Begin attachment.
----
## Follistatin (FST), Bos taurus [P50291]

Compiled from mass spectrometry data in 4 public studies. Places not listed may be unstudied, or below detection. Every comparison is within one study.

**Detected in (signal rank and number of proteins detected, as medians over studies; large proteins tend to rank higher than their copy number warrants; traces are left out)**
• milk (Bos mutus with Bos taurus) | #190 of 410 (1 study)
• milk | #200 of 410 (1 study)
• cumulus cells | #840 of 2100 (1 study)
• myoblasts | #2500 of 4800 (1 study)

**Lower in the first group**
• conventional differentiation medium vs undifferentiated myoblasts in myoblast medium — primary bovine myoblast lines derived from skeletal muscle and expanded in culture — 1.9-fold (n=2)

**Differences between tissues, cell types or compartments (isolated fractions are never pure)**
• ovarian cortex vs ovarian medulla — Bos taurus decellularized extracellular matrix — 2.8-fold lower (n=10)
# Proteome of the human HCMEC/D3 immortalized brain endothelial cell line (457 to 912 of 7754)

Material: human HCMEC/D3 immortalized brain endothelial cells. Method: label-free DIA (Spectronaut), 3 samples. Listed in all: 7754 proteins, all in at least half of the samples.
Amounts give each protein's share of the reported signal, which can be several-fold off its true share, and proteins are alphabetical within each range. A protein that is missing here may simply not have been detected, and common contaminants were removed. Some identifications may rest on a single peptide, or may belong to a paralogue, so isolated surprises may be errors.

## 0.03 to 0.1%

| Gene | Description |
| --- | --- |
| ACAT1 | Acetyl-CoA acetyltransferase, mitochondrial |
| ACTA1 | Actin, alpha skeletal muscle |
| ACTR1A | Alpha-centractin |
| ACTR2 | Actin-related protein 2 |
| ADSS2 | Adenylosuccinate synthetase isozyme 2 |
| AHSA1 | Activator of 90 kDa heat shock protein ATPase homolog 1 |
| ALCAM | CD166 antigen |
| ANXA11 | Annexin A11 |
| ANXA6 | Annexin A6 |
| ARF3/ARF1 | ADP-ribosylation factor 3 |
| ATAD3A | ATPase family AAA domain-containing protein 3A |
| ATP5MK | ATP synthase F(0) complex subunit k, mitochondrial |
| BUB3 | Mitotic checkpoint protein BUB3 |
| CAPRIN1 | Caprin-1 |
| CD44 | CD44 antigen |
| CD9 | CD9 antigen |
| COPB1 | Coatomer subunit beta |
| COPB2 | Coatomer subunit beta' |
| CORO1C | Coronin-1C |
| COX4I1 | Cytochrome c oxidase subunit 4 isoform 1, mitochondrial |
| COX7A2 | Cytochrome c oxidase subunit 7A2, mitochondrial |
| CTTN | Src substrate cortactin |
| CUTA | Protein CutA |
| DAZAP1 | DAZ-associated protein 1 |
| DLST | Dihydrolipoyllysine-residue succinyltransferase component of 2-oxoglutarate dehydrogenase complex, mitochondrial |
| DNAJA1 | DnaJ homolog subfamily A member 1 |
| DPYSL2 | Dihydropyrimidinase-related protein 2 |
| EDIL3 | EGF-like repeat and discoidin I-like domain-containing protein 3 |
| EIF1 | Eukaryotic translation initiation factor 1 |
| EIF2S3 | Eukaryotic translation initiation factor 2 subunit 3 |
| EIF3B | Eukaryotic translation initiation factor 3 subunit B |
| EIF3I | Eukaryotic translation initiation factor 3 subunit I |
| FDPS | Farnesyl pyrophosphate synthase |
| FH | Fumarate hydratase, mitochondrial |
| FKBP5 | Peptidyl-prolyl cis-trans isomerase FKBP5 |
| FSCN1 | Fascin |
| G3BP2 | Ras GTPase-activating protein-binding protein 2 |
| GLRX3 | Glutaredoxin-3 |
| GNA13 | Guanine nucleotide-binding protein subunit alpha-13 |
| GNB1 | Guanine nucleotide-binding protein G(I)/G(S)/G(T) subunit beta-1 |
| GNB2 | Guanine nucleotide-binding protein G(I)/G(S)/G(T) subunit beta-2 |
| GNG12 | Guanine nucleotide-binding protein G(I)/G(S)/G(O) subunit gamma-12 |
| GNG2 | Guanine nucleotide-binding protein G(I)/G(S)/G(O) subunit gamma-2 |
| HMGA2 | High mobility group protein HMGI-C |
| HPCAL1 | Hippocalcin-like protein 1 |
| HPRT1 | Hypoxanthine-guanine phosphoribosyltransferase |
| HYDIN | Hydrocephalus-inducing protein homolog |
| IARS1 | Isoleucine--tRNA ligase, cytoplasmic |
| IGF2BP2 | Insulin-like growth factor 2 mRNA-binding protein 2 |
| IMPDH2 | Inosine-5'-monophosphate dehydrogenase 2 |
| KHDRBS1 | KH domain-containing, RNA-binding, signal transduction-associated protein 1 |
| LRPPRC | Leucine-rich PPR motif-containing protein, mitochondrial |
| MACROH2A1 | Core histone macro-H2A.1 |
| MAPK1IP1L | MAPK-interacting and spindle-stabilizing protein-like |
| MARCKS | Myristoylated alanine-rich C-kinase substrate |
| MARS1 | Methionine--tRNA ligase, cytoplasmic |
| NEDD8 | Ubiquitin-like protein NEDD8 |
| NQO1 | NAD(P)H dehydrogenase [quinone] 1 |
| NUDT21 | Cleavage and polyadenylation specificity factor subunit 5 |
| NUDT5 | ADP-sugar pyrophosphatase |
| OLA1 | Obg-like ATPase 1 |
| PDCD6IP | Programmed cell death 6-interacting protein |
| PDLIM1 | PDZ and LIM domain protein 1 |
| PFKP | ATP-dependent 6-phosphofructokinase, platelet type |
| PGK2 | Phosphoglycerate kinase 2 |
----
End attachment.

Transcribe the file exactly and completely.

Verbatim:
## Follistatin (FST), Bos taurus [P50291]

Compiled from mass spectrometry data in 4 public studies. Places not listed may be unstudied, or below detection. Every comparison is within one study.

**Detected in (signal rank and number of proteins detected, as medians over studies; large proteins tend to rank higher than their copy number warrants; traces are left out)**
• milk (Bos mutus with Bos taurus) | #190 of 410 (1 study)
• milk | #200 of 410 (1 study)
• cumulus cells | #840 of 2100 (1 study)
• myoblasts | #2500 of 4800 (1 study)

**Lower in the first group**
• conventional differentiation medium vs undifferentiated myoblasts in myoblast medium — primary bovine myoblast lines derived from skeletal muscle and expanded in culture — 1.9-fold (n=2)

**Differences between tissues, cell types or compartments (isolated fractions are never pure)**
• ovarian cortex vs ovarian medulla — Bos taurus decellularized extracellular matrix — 2.8-fold lower (n=10)
# Proteome of the human HCMEC/D3 immortalized brain endothelial cell line (457 to 912 of 7754)

Material: human HCMEC/D3 immortalized brain endothelial cells. Method: label-free DIA (Spectronaut), 3 samples. Listed in all: 7754 proteins, all in at least half of the samples.
Amounts give each protein's share of the reported signal, which can be several-fold off its true share, and proteins are alphabetical within each range. A protein that is missing here may simply not have been detected, and common contaminants were removed. Some identifications may rest on a single peptide, or may belong to a paralogue, so isolated surprises may be errors.

## 0.03 to 0.1%

| Gene | Description |
| --- | --- |
| ACAT1 | Acetyl-CoA acetyltransferase, mitochondrial |
| ACTA1 | Actin, alpha skeletal muscle |
| ACTR1A | Alpha-centractin |
| ACTR2 | Actin-related protein 2 |
| ADSS2 | Adenylosuccinate synthetase isozyme 2 |
| AHSA1 | Activator of 90 kDa heat shock protein ATPase homolog 1 |
| ALCAM | CD166 antigen |
| ANXA11 | Annexin A11 |
| ANXA6 | Annexin A6 |
| ARF3/ARF1 | ADP-ribosylation factor 3 |
| ATAD3A | ATPase family AAA domain-containing protein 3A |
| ATP5MK | ATP synthase F(0) complex subunit k, mitochondrial |
| BUB3 | Mitotic checkpoint protein BUB3 |
| CAPRIN1 | Caprin-1 |
| CD44 | CD44 antigen |
| CD9 | CD9 antigen |
| COPB1 | Coatomer subunit beta |
| COPB2 | Coatomer subunit beta' |
| CORO1C | Coronin-1C |
| COX4I1 | Cytochrome c oxidase subunit 4 isoform 1, mitochondrial |
| COX7A2 | Cytochrome c oxidase subunit 7A2, mitochondrial |
| CTTN | Src substrate cortactin |
| CUTA | Protein CutA |
| DAZAP1 | DAZ-associated protein 1 |
| DLST | Dihydrolipoyllysine-residue succinyltransferase component of 2-oxoglutarate dehydrogenase complex, mitochondrial |
| DNAJA1 | DnaJ homolog subfamily A member 1 |
| DPYSL2 | Dihydropyrimidinase-related protein 2 |
| EDIL3 | EGF-like repeat and discoidin I-like domain-containing protein 3 |
| EIF1 | Eukaryotic translation initiation factor 1 |
| EIF2S3 | Eukaryotic translation initiation factor 2 subunit 3 |
| EIF3B | Eukaryotic translation initiation factor 3 subunit B |
| EIF3I | Eukaryotic translation initiation factor 3 subunit I |
| FDPS | Farnesyl pyrophosphate synthase |
| FH | Fumarate hydratase, mitochondrial |
| FKBP5 | Peptidyl-prolyl cis-trans isomerase FKBP5 |
| FSCN1 | Fascin |
| G3BP2 | Ras GTPase-activating protein-binding protein 2 |
| GLRX3 | Glutaredoxin-3 |
| GNA13 | Guanine nucleotide-binding protein subunit alpha-13 |
| GNB1 | Guanine nucleotide-binding protein G(I)/G(S)/G(T) subunit beta-1 |
| GNB2 | Guanine nucleotide-binding protein G(I)/G(S)/G(T) subunit beta-2 |
| GNG12 | Guanine nucleotide-binding protein G(I)/G(S)/G(O) subunit gamma-12 |
| GNG2 | Guanine nucleotide-binding protein G(I)/G(S)/G(O) subunit gamma-2 |
| HMGA2 | High mobility group protein HMGI-C |
| HPCAL1 | Hippocalcin-like protein 1 |
| HPRT1 | Hypoxanthine-guanine phosphoribosyltransferase |
| HYDIN | Hydrocephalus-inducing protein homolog |
| IARS1 | Isoleucine--tRNA ligase, cytoplasmic |
| IGF2BP2 | Insulin-like growth factor 2 mRNA-binding protein 2 |
| IMPDH2 | Inosine-5'-monophosphate dehydrogenase 2 |
| KHDRBS1 | KH domain-containing, RNA-binding, signal transduction-associated protein 1 |
| LRPPRC | Leucine-rich PPR motif-containing protein, mitochondrial |
| MACROH2A1 | Core histone macro-H2A.1 |
| MAPK1IP1L | MAPK-interacting and spindle-stabilizing protein-like |
| MARCKS | Myristoylated alanine-rich C-kinase substrate |
| MARS1 | Methionine--tRNA ligase, cytoplasmic |
| NEDD8 | Ubiquitin-like protein NEDD8 |
| NQO1 | NAD(P)H dehydrogenase [quinone] 1 |
| NUDT21 | Cleavage and polyadenylation specificity factor subunit 5 |
| NUDT5 | ADP-sugar pyrophosphatase |
| OLA1 | Obg-like ATPase 1 |
| PDCD6IP | Programmed cell death 6-interacting protein |
| PDLIM1 | PDZ and LIM domain protein 1 |
| PFKP | ATP-dependent 6-phosphofructokinase, platelet type |
| PGK2 | Phosphoglycerate kinase 2 |